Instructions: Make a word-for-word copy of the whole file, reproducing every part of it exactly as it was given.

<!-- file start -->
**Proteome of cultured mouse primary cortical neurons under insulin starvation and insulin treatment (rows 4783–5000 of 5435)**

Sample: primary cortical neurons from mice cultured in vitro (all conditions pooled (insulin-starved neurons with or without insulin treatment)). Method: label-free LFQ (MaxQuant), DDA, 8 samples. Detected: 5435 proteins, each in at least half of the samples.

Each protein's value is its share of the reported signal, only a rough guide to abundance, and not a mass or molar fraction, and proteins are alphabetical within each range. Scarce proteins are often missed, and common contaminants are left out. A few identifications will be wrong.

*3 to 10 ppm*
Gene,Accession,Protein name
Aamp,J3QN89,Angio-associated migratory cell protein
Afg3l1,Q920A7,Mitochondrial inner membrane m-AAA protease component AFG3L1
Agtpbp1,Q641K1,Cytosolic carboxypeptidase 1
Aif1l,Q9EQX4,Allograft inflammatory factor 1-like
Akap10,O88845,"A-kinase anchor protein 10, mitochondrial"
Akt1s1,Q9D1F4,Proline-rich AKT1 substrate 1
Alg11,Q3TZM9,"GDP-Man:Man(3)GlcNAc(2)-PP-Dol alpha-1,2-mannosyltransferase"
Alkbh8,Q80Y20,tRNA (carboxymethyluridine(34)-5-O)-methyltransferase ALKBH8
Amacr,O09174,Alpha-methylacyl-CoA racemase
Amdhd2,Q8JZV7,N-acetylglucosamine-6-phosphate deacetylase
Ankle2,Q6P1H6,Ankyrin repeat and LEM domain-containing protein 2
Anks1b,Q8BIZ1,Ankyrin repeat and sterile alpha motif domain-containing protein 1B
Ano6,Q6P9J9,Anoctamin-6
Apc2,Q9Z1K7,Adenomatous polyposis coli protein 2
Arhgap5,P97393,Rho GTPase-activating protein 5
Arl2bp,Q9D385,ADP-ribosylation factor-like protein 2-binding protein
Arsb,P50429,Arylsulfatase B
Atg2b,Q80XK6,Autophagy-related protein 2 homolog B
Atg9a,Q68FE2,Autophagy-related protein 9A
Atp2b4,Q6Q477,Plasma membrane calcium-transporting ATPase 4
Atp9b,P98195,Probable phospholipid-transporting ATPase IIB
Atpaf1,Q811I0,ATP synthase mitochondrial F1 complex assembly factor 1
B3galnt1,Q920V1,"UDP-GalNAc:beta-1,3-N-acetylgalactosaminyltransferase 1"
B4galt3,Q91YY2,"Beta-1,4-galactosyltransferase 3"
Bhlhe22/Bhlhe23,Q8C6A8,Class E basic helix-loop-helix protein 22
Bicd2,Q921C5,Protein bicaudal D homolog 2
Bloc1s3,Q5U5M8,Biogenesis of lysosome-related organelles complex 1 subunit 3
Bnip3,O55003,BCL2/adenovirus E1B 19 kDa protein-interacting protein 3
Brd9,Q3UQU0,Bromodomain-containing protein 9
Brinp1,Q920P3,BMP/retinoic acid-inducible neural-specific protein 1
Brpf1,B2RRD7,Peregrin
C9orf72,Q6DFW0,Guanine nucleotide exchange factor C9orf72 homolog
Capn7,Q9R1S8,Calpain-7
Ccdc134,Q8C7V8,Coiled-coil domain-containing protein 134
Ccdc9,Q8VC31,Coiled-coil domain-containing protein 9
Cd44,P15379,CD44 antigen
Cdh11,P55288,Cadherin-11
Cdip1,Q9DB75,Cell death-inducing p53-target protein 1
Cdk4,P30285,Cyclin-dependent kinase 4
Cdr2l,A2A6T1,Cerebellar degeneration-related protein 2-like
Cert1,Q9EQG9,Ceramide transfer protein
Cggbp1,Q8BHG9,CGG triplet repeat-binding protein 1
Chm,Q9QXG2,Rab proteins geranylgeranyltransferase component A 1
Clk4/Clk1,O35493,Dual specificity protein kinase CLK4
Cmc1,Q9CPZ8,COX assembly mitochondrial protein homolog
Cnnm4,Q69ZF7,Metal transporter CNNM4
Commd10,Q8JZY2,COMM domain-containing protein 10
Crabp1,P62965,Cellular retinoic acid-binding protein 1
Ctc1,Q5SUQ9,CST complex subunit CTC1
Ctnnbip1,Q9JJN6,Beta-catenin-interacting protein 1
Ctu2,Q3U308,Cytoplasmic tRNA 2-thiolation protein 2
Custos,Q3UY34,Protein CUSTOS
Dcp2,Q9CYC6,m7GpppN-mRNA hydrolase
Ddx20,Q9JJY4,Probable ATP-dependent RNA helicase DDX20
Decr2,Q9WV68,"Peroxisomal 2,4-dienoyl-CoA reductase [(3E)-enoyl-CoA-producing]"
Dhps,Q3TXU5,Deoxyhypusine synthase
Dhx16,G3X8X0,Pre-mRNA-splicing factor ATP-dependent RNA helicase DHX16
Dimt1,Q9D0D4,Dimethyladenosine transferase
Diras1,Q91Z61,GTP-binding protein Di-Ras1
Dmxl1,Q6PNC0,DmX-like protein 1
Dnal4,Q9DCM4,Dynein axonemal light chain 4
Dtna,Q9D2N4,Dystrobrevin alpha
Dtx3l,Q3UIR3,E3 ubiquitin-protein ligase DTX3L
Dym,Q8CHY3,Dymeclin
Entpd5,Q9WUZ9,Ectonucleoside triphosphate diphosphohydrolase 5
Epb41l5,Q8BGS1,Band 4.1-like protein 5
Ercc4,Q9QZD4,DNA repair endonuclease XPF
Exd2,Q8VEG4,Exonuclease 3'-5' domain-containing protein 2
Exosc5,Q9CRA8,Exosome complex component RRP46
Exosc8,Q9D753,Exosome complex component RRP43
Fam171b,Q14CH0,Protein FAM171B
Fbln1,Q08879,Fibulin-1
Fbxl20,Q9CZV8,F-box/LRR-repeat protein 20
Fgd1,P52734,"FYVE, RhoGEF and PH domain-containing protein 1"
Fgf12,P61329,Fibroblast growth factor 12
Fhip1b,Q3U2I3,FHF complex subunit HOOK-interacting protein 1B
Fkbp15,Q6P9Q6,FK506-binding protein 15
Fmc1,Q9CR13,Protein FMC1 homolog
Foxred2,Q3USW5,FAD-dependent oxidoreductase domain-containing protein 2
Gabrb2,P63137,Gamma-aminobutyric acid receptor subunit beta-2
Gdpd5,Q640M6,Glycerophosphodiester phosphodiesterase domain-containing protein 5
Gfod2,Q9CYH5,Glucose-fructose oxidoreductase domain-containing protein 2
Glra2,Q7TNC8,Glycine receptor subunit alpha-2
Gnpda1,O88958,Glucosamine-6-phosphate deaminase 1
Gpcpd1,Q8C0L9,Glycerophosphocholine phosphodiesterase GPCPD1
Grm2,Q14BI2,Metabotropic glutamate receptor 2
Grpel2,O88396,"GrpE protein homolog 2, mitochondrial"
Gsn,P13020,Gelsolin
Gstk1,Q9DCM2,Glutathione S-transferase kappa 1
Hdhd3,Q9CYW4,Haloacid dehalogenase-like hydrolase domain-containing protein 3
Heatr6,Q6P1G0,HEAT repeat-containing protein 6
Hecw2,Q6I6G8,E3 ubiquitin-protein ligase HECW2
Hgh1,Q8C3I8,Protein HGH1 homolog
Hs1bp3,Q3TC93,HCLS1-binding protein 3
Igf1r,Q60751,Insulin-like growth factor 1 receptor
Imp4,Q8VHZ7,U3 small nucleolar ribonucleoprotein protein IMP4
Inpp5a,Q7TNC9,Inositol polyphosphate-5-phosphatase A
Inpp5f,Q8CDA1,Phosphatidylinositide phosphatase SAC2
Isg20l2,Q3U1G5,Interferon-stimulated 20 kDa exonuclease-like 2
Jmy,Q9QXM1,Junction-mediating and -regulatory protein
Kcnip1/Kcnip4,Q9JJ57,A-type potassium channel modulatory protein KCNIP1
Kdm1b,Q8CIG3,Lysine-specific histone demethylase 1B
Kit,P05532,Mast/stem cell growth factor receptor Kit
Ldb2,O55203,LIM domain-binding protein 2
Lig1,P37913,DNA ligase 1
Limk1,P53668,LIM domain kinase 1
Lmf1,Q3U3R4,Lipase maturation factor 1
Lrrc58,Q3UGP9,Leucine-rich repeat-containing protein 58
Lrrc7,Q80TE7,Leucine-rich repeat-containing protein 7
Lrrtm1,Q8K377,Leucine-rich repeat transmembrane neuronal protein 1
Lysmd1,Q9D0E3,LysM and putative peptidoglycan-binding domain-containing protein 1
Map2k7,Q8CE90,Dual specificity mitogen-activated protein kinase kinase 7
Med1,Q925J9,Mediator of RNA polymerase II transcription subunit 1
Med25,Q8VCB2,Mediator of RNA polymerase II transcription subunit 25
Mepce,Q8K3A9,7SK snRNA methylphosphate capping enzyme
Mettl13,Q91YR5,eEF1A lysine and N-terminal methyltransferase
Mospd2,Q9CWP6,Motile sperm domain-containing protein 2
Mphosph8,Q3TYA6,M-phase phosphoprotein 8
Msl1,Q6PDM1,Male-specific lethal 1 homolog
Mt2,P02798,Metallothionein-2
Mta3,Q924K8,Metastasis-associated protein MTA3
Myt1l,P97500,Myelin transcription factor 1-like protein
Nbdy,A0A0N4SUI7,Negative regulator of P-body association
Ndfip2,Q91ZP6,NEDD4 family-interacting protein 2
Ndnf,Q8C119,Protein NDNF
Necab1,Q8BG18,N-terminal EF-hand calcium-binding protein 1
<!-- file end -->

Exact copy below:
**Proteome of cultured mouse primary cortical neurons under insulin starvation and insulin treatment (rows 4783–5000 of 5435)**

Sample: primary cortical neurons from mice cultured in vitro (all conditions pooled (insulin-starved neurons with or without insulin treatment)). Method: label-free LFQ (MaxQuant), DDA, 8 samples. Detected: 5435 proteins, each in at least half of the samples.

Each protein's value is its share of the reported signal, only a rough guide to abundance, and not a mass or molar fraction, and proteins are alphabetical within each range. Scarce proteins are often missed, and common contaminants are left out. A few identifications will be wrong.

*3 to 10 ppm*
Gene,Accession,Protein name
Aamp,J3QN89,Angio-associated migratory cell protein
Afg3l1,Q920A7,Mitochondrial inner membrane m-AAA protease component AFG3L1
Agtpbp1,Q641K1,Cytosolic carboxypeptidase 1
Aif1l,Q9EQX4,Allograft inflammatory factor 1-like
Akap10,O88845,"A-kinase anchor protein 10, mitochondrial"
Akt1s1,Q9D1F4,Proline-rich AKT1 substrate 1
Alg11,Q3TZM9,"GDP-Man:Man(3)GlcNAc(2)-PP-Dol alpha-1,2-mannosyltransferase"
Alkbh8,Q80Y20,tRNA (carboxymethyluridine(34)-5-O)-methyltransferase ALKBH8
Amacr,O09174,Alpha-methylacyl-CoA racemase
Amdhd2,Q8JZV7,N-acetylglucosamine-6-phosphate deacetylase
Ankle2,Q6P1H6,Ankyrin repeat and LEM domain-containing protein 2
Anks1b,Q8BIZ1,Ankyrin repeat and sterile alpha motif domain-containing protein 1B
Ano6,Q6P9J9,Anoctamin-6
Apc2,Q9Z1K7,Adenomatous polyposis coli protein 2
Arhgap5,P97393,Rho GTPase-activating protein 5
Arl2bp,Q9D385,ADP-ribosylation factor-like protein 2-binding protein
Arsb,P50429,Arylsulfatase B
Atg2b,Q80XK6,Autophagy-related protein 2 homolog B
Atg9a,Q68FE2,Autophagy-related protein 9A
Atp2b4,Q6Q477,Plasma membrane calcium-transporting ATPase 4
Atp9b,P98195,Probable phospholipid-transporting ATPase IIB
Atpaf1,Q811I0,ATP synthase mitochondrial F1 complex assembly factor 1
B3galnt1,Q920V1,"UDP-GalNAc:beta-1,3-N-acetylgalactosaminyltransferase 1"
B4galt3,Q91YY2,"Beta-1,4-galactosyltransferase 3"
Bhlhe22/Bhlhe23,Q8C6A8,Class E basic helix-loop-helix protein 22
Bicd2,Q921C5,Protein bicaudal D homolog 2
Bloc1s3,Q5U5M8,Biogenesis of lysosome-related organelles complex 1 subunit 3
Bnip3,O55003,BCL2/adenovirus E1B 19 kDa protein-interacting protein 3
Brd9,Q3UQU0,Bromodomain-containing protein 9
Brinp1,Q920P3,BMP/retinoic acid-inducible neural-specific protein 1
Brpf1,B2RRD7,Peregrin
C9orf72,Q6DFW0,Guanine nucleotide exchange factor C9orf72 homolog
Capn7,Q9R1S8,Calpain-7
Ccdc134,Q8C7V8,Coiled-coil domain-containing protein 134
Ccdc9,Q8VC31,Coiled-coil domain-containing protein 9
Cd44,P15379,CD44 antigen
Cdh11,P55288,Cadherin-11
Cdip1,Q9DB75,Cell death-inducing p53-target protein 1
Cdk4,P30285,Cyclin-dependent kinase 4
Cdr2l,A2A6T1,Cerebellar degeneration-related protein 2-like
Cert1,Q9EQG9,Ceramide transfer protein
Cggbp1,Q8BHG9,CGG triplet repeat-binding protein 1
Chm,Q9QXG2,Rab proteins geranylgeranyltransferase component A 1
Clk4/Clk1,O35493,Dual specificity protein kinase CLK4
Cmc1,Q9CPZ8,COX assembly mitochondrial protein homolog
Cnnm4,Q69ZF7,Metal transporter CNNM4
Commd10,Q8JZY2,COMM domain-containing protein 10
Crabp1,P62965,Cellular retinoic acid-binding protein 1
Ctc1,Q5SUQ9,CST complex subunit CTC1
Ctnnbip1,Q9JJN6,Beta-catenin-interacting protein 1
Ctu2,Q3U308,Cytoplasmic tRNA 2-thiolation protein 2
Custos,Q3UY34,Protein CUSTOS
Dcp2,Q9CYC6,m7GpppN-mRNA hydrolase
Ddx20,Q9JJY4,Probable ATP-dependent RNA helicase DDX20
Decr2,Q9WV68,"Peroxisomal 2,4-dienoyl-CoA reductase [(3E)-enoyl-CoA-producing]"
Dhps,Q3TXU5,Deoxyhypusine synthase
Dhx16,G3X8X0,Pre-mRNA-splicing factor ATP-dependent RNA helicase DHX16
Dimt1,Q9D0D4,Dimethyladenosine transferase
Diras1,Q91Z61,GTP-binding protein Di-Ras1
Dmxl1,Q6PNC0,DmX-like protein 1
Dnal4,Q9DCM4,Dynein axonemal light chain 4
Dtna,Q9D2N4,Dystrobrevin alpha
Dtx3l,Q3UIR3,E3 ubiquitin-protein ligase DTX3L
Dym,Q8CHY3,Dymeclin
Entpd5,Q9WUZ9,Ectonucleoside triphosphate diphosphohydrolase 5
Epb41l5,Q8BGS1,Band 4.1-like protein 5
Ercc4,Q9QZD4,DNA repair endonuclease XPF
Exd2,Q8VEG4,Exonuclease 3'-5' domain-containing protein 2
Exosc5,Q9CRA8,Exosome complex component RRP46
Exosc8,Q9D753,Exosome complex component RRP43
Fam171b,Q14CH0,Protein FAM171B
Fbln1,Q08879,Fibulin-1
Fbxl20,Q9CZV8,F-box/LRR-repeat protein 20
Fgd1,P52734,"FYVE, RhoGEF and PH domain-containing protein 1"
Fgf12,P61329,Fibroblast growth factor 12
Fhip1b,Q3U2I3,FHF complex subunit HOOK-interacting protein 1B
Fkbp15,Q6P9Q6,FK506-binding protein 15
Fmc1,Q9CR13,Protein FMC1 homolog
Foxred2,Q3USW5,FAD-dependent oxidoreductase domain-containing protein 2
Gabrb2,P63137,Gamma-aminobutyric acid receptor subunit beta-2
Gdpd5,Q640M6,Glycerophosphodiester phosphodiesterase domain-containing protein 5
Gfod2,Q9CYH5,Glucose-fructose oxidoreductase domain-containing protein 2
Glra2,Q7TNC8,Glycine receptor subunit alpha-2
Gnpda1,O88958,Glucosamine-6-phosphate deaminase 1
Gpcpd1,Q8C0L9,Glycerophosphocholine phosphodiesterase GPCPD1
Grm2,Q14BI2,Metabotropic glutamate receptor 2
Grpel2,O88396,"GrpE protein homolog 2, mitochondrial"
Gsn,P13020,Gelsolin
Gstk1,Q9DCM2,Glutathione S-transferase kappa 1
Hdhd3,Q9CYW4,Haloacid dehalogenase-like hydrolase domain-containing protein 3
Heatr6,Q6P1G0,HEAT repeat-containing protein 6
Hecw2,Q6I6G8,E3 ubiquitin-protein ligase HECW2
Hgh1,Q8C3I8,Protein HGH1 homolog
Hs1bp3,Q3TC93,HCLS1-binding protein 3
Igf1r,Q60751,Insulin-like growth factor 1 receptor
Imp4,Q8VHZ7,U3 small nucleolar ribonucleoprotein protein IMP4
Inpp5a,Q7TNC9,Inositol polyphosphate-5-phosphatase A
Inpp5f,Q8CDA1,Phosphatidylinositide phosphatase SAC2
Isg20l2,Q3U1G5,Interferon-stimulated 20 kDa exonuclease-like 2
Jmy,Q9QXM1,Junction-mediating and -regulatory protein
Kcnip1/Kcnip4,Q9JJ57,A-type potassium channel modulatory protein KCNIP1
Kdm1b,Q8CIG3,Lysine-specific histone demethylase 1B
Kit,P05532,Mast/stem cell growth factor receptor Kit
Ldb2,O55203,LIM domain-binding protein 2
Lig1,P37913,DNA ligase 1
Limk1,P53668,LIM domain kinase 1
Lmf1,Q3U3R4,Lipase maturation factor 1
Lrrc58,Q3UGP9,Leucine-rich repeat-containing protein 58
Lrrc7,Q80TE7,Leucine-rich repeat-containing protein 7
Lrrtm1,Q8K377,Leucine-rich repeat transmembrane neuronal protein 1
Lysmd1,Q9D0E3,LysM and putative peptidoglycan-binding domain-containing protein 1
Map2k7,Q8CE90,Dual specificity mitogen-activated protein kinase kinase 7
Med1,Q925J9,Mediator of RNA polymerase II transcription subunit 1
Med25,Q8VCB2,Mediator of RNA polymerase II transcription subunit 25
Mepce,Q8K3A9,7SK snRNA methylphosphate capping enzyme
Mettl13,Q91YR5,eEF1A lysine and N-terminal methyltransferase
Mospd2,Q9CWP6,Motile sperm domain-containing protein 2
Mphosph8,Q3TYA6,M-phase phosphoprotein 8
Msl1,Q6PDM1,Male-specific lethal 1 homolog
Mt2,P02798,Metallothionein-2
Mta3,Q924K8,Metastasis-associated protein MTA3
Myt1l,P97500,Myelin transcription factor 1-like protein
Nbdy,A0A0N4SUI7,Negative regulator of P-body association
Ndfip2,Q91ZP6,NEDD4 family-interacting protein 2
Ndnf,Q8C119,Protein NDNF
Necab1,Q8BG18,N-terminal EF-hand calcium-binding protein 1